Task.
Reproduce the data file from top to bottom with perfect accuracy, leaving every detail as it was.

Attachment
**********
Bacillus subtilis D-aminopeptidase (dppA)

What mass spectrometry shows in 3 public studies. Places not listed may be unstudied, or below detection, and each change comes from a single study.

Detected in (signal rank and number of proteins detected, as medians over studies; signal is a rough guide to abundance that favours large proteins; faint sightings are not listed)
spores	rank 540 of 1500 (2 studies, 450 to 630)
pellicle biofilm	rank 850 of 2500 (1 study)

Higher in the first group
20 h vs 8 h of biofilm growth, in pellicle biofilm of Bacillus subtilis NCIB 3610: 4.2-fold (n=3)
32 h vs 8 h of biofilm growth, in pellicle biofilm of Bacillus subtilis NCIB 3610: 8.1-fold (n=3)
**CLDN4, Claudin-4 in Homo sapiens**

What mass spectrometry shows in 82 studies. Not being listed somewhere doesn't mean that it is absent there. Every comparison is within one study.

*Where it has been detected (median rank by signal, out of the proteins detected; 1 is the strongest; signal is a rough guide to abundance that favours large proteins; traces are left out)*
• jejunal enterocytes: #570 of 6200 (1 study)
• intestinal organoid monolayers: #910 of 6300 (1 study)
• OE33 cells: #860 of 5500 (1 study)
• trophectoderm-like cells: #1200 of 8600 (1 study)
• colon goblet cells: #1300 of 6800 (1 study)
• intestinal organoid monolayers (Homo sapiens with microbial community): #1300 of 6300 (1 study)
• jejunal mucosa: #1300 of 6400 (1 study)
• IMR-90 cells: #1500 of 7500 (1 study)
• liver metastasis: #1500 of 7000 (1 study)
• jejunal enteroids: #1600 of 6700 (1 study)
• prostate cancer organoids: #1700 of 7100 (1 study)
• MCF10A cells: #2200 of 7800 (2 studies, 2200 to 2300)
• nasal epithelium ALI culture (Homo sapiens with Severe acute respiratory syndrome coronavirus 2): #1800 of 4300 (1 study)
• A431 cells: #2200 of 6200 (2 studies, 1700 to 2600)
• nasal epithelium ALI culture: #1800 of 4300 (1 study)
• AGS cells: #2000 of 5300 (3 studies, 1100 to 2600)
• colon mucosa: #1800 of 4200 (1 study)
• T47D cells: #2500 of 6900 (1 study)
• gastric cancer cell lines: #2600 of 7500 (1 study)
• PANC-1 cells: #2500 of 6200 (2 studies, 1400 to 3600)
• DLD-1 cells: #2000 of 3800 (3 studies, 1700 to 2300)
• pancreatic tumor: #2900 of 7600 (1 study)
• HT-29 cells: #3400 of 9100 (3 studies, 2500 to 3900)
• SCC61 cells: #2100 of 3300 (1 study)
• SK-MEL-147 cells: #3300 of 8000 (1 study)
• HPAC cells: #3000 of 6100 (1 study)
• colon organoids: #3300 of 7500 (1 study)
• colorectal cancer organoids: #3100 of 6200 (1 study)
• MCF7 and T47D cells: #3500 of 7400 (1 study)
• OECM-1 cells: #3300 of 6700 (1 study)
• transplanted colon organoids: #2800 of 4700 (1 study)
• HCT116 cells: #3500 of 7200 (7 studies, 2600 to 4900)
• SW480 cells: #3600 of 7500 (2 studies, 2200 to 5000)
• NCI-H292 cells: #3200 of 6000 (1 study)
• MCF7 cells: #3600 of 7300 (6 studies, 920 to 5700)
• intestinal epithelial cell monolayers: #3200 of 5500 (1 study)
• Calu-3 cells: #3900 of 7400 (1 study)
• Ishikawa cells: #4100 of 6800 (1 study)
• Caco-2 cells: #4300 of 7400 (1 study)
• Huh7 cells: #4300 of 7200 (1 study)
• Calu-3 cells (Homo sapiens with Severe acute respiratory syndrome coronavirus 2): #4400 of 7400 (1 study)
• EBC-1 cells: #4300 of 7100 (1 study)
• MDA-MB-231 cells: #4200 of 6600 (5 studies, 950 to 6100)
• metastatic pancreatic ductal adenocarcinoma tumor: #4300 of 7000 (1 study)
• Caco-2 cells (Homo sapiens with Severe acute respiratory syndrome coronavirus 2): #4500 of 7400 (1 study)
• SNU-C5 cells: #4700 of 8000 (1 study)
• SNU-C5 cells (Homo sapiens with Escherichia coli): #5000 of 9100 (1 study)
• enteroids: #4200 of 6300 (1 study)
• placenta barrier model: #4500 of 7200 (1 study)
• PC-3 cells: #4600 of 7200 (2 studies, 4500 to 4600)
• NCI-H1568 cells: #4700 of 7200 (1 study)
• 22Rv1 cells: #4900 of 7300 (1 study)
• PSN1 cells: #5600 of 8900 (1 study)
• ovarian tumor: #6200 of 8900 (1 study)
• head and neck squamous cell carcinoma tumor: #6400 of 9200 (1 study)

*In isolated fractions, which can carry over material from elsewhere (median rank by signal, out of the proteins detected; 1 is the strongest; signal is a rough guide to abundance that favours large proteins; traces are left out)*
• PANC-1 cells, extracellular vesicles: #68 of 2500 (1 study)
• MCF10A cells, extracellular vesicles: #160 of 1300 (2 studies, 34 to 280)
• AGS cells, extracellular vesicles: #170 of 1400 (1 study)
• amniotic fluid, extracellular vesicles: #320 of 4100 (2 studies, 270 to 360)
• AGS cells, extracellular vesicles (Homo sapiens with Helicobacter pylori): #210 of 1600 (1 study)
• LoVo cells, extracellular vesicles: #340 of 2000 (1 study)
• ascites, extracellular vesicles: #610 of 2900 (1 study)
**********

Bacillus subtilis D-aminopeptidase (dppA)

What mass spectrometry shows in 3 public studies. Places not listed may be unstudied, or below detection, and each change comes from a single study.

Detected in (signal rank and number of proteins detected, as medians over studies; signal is a rough guide to abundance that favours large proteins; faint sightings are not listed)
spores	rank 540 of 1500 (2 studies, 450 to 630)
pellicle biofilm	rank 850 of 2500 (1 study)

Higher in the first group
20 h vs 8 h of biofilm growth, in pellicle biofilm of Bacillus subtilis NCIB 3610: 4.2-fold (n=3)
32 h vs 8 h of biofilm growth, in pellicle biofilm of Bacillus subtilis NCIB 3610: 8.1-fold (n=3)
**CLDN4, Claudin-4 in Homo sapiens**

What mass spectrometry shows in 82 studies. Not being listed somewhere doesn't mean that it is absent there. Every comparison is within one study.

*Where it has been detected (median rank by signal, out of the proteins detected; 1 is the strongest; signal is a rough guide to abundance that favours large proteins; traces are left out)*
• jejunal enterocytes: #570 of 6200 (1 study)
• intestinal organoid monolayers: #910 of 6300 (1 study)
• OE33 cells: #860 of 5500 (1 study)
• trophectoderm-like cells: #1200 of 8600 (1 study)
• colon goblet cells: #1300 of 6800 (1 study)
• intestinal organoid monolayers (Homo sapiens with microbial community): #1300 of 6300 (1 study)
• jejunal mucosa: #1300 of 6400 (1 study)
• IMR-90 cells: #1500 of 7500 (1 study)
• liver metastasis: #1500 of 7000 (1 study)
• jejunal enteroids: #1600 of 6700 (1 study)
• prostate cancer organoids: #1700 of 7100 (1 study)
• MCF10A cells: #2200 of 7800 (2 studies, 2200 to 2300)
• nasal epithelium ALI culture (Homo sapiens with Severe acute respiratory syndrome coronavirus 2): #1800 of 4300 (1 study)
• A431 cells: #2200 of 6200 (2 studies, 1700 to 2600)
• nasal epithelium ALI culture: #1800 of 4300 (1 study)
• AGS cells: #2000 of 5300 (3 studies, 1100 to 2600)
• colon mucosa: #1800 of 4200 (1 study)
• T47D cells: #2500 of 6900 (1 study)
• gastric cancer cell lines: #2600 of 7500 (1 study)
• PANC-1 cells: #2500 of 6200 (2 studies, 1400 to 3600)
• DLD-1 cells: #2000 of 3800 (3 studies, 1700 to 2300)
• pancreatic tumor: #2900 of 7600 (1 study)
• HT-29 cells: #3400 of 9100 (3 studies, 2500 to 3900)
• SCC61 cells: #2100 of 3300 (1 study)
• SK-MEL-147 cells: #3300 of 8000 (1 study)
• HPAC cells: #3000 of 6100 (1 study)
• colon organoids: #3300 of 7500 (1 study)
• colorectal cancer organoids: #3100 of 6200 (1 study)
• MCF7 and T47D cells: #3500 of 7400 (1 study)
• OECM-1 cells: #3300 of 6700 (1 study)
• transplanted colon organoids: #2800 of 4700 (1 study)
• HCT116 cells: #3500 of 7200 (7 studies, 2600 to 4900)
• SW480 cells: #3600 of 7500 (2 studies, 2200 to 5000)
• NCI-H292 cells: #3200 of 6000 (1 study)
• MCF7 cells: #3600 of 7300 (6 studies, 920 to 5700)
• intestinal epithelial cell monolayers: #3200 of 5500 (1 study)
• Calu-3 cells: #3900 of 7400 (1 study)
• Ishikawa cells: #4100 of 6800 (1 study)
• Caco-2 cells: #4300 of 7400 (1 study)
• Huh7 cells: #4300 of 7200 (1 study)
• Calu-3 cells (Homo sapiens with Severe acute respiratory syndrome coronavirus 2): #4400 of 7400 (1 study)
• EBC-1 cells: #4300 of 7100 (1 study)
• MDA-MB-231 cells: #4200 of 6600 (5 studies, 950 to 6100)
• metastatic pancreatic ductal adenocarcinoma tumor: #4300 of 7000 (1 study)
• Caco-2 cells (Homo sapiens with Severe acute respiratory syndrome coronavirus 2): #4500 of 7400 (1 study)
• SNU-C5 cells: #4700 of 8000 (1 study)
• SNU-C5 cells (Homo sapiens with Escherichia coli): #5000 of 9100 (1 study)
• enteroids: #4200 of 6300 (1 study)
• placenta barrier model: #4500 of 7200 (1 study)
• PC-3 cells: #4600 of 7200 (2 studies, 4500 to 4600)
• NCI-H1568 cells: #4700 of 7200 (1 study)
• 22Rv1 cells: #4900 of 7300 (1 study)
• PSN1 cells: #5600 of 8900 (1 study)
• ovarian tumor: #6200 of 8900 (1 study)
• head and neck squamous cell carcinoma tumor: #6400 of 9200 (1 study)

*In isolated fractions, which can carry over material from elsewhere (median rank by signal, out of the proteins detected; 1 is the strongest; signal is a rough guide to abundance that favours large proteins; traces are left out)*
• PANC-1 cells, extracellular vesicles: #68 of 2500 (1 study)
• MCF10A cells, extracellular vesicles: #160 of 1300 (2 studies, 34 to 280)
• AGS cells, extracellular vesicles: #170 of 1400 (1 study)
• amniotic fluid, extracellular vesicles: #320 of 4100 (2 studies, 270 to 360)
• AGS cells, extracellular vesicles (Homo sapiens with Helicobacter pylori): #210 of 1600 (1 study)
• LoVo cells, extracellular vesicles: #340 of 2000 (1 study)
• ascites, extracellular vesicles: #610 of 2900 (1 study)